25 Feb 2020 - In 2015, 193 countries agreed on 17 global objectives for ending poverty and protecting the environment by 2030. These Sustainable Development Goals (SDGs) included SDG 14, to "conserve and sustainably use the oceans, seas and marine resources for sustainable development."
A new study by two former diplomats with the CONOW Competence Centre for International Relations published in the journal Marine Policy estimates that to hit the targets needed to achieve this SDG the world must spend $175 billion per year.
Reducing marine pollution will take more than half the money needed, according to the paper. At over $90 billion, that cost includes programs to clean up ocean trash, better manage waste and improve wastewater treatment plants. It also means investing in research on biodegradable plastics, all while working to limit plastic pollution of any kind in the first place.
About one-fifth of the needed funding, the researchers say, is for protecting and restoring wetland ecosystems, coastal habitats, coral reefs and other environments. For wetlands, that could entail setting aside new areas under the Ramsar Convention, an international treaty (PDF) that aims to conserve wetland wildlife and ecosystem services.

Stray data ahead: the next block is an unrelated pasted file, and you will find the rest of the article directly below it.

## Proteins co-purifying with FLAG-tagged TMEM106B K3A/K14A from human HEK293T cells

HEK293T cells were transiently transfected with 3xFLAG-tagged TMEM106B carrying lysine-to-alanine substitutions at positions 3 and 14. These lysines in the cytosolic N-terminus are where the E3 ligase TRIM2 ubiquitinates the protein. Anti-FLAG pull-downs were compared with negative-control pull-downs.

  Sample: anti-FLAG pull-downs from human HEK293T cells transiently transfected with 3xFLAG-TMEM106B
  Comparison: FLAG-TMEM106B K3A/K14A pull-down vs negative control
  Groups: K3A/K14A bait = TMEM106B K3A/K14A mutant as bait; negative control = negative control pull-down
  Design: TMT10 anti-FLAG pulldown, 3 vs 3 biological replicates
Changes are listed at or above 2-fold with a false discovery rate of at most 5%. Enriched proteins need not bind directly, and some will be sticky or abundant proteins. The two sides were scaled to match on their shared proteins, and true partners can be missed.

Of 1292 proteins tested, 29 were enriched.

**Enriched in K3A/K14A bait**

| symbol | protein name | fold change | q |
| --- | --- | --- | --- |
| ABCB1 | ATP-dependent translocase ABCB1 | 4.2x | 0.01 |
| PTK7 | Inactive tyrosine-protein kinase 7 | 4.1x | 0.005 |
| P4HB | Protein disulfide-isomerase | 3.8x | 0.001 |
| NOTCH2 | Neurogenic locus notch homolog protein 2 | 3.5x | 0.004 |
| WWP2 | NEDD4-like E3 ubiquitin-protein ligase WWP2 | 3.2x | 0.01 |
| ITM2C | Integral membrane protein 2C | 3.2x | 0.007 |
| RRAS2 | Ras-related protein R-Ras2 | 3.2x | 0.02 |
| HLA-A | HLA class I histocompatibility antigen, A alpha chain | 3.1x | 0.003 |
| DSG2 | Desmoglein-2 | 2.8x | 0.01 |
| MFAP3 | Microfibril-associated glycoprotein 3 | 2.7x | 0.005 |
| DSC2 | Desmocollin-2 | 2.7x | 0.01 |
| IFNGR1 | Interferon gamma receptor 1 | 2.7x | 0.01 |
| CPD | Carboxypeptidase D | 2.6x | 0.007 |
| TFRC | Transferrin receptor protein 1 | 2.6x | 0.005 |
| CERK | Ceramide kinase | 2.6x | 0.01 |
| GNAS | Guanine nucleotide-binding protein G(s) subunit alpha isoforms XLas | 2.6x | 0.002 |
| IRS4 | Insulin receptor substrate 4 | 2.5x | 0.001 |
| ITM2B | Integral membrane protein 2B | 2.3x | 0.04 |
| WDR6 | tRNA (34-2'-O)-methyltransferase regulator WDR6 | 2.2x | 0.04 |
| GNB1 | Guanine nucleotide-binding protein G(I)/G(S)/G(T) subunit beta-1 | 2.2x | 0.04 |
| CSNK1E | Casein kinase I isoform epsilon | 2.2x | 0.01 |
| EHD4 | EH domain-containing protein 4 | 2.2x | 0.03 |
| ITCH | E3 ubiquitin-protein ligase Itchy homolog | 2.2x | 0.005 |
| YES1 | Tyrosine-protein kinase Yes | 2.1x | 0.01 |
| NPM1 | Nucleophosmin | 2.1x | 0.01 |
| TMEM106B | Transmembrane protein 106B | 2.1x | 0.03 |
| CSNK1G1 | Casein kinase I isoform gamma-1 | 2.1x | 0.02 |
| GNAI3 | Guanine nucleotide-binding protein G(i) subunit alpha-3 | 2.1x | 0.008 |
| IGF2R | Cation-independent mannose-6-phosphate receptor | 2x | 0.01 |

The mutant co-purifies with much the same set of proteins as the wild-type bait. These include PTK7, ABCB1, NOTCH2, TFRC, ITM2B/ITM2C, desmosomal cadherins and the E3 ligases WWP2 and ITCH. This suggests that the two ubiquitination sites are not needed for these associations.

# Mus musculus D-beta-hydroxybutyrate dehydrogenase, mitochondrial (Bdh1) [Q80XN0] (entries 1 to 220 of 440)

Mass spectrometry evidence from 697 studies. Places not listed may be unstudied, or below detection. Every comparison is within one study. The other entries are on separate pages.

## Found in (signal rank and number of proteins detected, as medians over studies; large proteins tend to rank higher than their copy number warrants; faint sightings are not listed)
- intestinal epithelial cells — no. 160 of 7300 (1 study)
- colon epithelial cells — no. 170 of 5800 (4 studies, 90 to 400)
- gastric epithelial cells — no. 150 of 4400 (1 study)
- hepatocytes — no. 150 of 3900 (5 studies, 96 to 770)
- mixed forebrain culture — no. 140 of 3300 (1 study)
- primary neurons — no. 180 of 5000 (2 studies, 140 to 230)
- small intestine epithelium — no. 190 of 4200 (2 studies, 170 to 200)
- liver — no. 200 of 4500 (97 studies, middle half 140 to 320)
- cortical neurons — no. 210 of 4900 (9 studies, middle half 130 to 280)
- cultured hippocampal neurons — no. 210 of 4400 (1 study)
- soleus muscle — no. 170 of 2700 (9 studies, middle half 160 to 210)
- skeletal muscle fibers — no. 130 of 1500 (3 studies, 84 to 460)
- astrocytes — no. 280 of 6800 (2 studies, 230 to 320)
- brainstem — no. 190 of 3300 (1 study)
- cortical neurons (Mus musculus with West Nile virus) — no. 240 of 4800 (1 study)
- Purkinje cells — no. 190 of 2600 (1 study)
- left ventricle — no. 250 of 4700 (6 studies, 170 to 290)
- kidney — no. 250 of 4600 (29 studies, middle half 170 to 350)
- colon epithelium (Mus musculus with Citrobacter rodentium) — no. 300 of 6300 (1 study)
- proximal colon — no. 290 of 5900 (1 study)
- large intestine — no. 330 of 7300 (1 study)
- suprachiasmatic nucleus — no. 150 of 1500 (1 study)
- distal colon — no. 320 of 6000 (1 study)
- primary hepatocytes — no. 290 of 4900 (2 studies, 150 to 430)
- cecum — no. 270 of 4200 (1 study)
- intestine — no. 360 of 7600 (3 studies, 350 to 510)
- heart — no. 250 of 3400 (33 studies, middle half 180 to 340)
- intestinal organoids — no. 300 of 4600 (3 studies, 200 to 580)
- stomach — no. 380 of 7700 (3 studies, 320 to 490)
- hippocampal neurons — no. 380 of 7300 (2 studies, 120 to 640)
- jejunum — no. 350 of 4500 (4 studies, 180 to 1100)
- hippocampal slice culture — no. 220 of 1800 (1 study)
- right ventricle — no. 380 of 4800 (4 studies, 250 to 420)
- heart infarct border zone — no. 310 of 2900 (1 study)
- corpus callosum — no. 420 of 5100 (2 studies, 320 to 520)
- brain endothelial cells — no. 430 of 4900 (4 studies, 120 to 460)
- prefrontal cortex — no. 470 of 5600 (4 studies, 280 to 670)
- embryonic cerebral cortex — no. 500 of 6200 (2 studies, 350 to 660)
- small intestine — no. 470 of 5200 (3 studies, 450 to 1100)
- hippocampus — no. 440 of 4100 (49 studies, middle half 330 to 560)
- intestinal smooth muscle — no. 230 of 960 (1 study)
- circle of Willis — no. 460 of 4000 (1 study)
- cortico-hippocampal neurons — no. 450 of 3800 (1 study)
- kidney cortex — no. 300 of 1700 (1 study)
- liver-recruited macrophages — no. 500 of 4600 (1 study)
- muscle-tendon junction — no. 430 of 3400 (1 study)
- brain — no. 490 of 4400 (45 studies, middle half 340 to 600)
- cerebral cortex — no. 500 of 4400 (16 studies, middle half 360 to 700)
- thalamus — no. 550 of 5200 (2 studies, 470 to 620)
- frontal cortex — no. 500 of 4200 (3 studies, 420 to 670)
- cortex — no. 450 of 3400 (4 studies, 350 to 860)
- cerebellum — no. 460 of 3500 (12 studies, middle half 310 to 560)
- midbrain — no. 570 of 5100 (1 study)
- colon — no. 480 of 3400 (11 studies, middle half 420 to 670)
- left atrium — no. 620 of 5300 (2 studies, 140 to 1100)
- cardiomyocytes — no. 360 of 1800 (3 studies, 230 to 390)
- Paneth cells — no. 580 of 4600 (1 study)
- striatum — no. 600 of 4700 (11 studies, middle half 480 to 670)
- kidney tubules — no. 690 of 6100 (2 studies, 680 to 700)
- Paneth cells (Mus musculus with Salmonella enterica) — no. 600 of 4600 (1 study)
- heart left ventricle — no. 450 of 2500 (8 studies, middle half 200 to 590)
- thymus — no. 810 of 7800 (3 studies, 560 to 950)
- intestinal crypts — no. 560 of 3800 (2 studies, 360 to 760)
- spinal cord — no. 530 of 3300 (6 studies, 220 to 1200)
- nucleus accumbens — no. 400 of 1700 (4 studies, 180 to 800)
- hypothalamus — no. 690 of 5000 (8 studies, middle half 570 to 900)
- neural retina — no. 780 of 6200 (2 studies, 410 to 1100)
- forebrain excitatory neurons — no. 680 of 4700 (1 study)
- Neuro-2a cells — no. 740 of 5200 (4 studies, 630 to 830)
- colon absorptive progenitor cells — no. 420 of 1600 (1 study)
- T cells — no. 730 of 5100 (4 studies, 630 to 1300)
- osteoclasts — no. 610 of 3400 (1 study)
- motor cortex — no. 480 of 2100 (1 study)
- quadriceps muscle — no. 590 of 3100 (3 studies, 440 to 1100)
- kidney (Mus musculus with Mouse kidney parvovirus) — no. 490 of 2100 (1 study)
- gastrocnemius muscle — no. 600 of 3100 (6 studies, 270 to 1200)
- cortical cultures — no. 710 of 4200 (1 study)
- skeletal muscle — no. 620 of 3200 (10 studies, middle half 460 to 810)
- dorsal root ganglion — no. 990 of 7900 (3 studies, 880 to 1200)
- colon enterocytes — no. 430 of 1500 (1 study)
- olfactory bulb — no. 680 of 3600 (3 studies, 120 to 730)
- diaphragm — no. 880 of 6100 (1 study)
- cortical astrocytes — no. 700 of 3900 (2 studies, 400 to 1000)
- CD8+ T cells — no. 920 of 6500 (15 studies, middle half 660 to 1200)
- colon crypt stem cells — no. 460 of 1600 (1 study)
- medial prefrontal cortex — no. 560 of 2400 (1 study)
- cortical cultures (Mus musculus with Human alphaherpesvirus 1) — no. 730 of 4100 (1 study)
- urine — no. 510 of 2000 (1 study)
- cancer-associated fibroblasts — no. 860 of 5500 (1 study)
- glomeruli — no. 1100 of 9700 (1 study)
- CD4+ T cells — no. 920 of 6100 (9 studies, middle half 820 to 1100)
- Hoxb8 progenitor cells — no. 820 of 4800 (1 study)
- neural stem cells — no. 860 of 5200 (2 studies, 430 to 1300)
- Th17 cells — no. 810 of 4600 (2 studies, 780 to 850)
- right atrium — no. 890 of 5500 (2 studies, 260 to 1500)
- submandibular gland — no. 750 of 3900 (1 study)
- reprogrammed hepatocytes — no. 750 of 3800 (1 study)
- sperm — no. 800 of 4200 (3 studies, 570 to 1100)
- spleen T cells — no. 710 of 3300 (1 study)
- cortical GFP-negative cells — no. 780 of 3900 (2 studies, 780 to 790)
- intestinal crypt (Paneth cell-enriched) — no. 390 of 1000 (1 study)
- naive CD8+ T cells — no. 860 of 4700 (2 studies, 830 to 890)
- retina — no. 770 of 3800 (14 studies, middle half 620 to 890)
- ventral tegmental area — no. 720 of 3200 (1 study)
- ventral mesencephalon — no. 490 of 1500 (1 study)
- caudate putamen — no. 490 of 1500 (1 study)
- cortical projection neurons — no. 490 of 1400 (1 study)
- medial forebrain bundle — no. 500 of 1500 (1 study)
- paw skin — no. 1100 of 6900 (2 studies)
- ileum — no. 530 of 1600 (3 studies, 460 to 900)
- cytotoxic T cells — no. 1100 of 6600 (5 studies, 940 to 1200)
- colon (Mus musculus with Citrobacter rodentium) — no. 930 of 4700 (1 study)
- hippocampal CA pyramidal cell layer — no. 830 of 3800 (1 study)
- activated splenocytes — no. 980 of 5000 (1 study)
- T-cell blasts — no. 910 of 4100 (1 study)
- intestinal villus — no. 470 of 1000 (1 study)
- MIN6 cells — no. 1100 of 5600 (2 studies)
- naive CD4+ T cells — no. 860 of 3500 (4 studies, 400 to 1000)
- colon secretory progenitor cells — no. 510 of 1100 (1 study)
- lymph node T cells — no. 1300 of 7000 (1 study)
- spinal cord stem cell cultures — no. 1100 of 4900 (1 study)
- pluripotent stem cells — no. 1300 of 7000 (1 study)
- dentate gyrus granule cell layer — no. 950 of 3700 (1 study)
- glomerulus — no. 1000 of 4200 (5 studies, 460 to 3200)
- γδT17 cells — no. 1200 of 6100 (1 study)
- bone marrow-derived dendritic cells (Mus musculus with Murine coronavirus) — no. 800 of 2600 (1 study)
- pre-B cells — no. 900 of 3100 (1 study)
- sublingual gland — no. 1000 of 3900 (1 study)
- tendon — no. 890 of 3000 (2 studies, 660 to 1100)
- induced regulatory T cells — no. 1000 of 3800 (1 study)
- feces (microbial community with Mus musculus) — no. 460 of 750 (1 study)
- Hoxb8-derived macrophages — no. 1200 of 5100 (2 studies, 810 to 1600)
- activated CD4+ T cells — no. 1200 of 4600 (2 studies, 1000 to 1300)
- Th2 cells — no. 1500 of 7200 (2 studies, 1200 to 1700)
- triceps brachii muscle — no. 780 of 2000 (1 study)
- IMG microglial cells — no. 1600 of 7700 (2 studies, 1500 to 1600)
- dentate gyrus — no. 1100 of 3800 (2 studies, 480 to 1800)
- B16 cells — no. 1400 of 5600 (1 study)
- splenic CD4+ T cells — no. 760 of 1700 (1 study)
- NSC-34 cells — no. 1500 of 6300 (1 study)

For seaside ecosystems, it could mean investments in integrated coastal management. This approach brings together scientists, managers, community members and other stakeholders to cooperate on unified oversight and administration of activities in coastal areas, aiming to balance competing interests for sustainable development — all while prioritizing the preservation of biological resources and ecosystems.
Other priorities, the study says, are promoting sustainable fishing, directing resources to low-income island countries, supporting efforts to manage fisheries and fight pollution, and dealing with climate change, which acidifies oceans.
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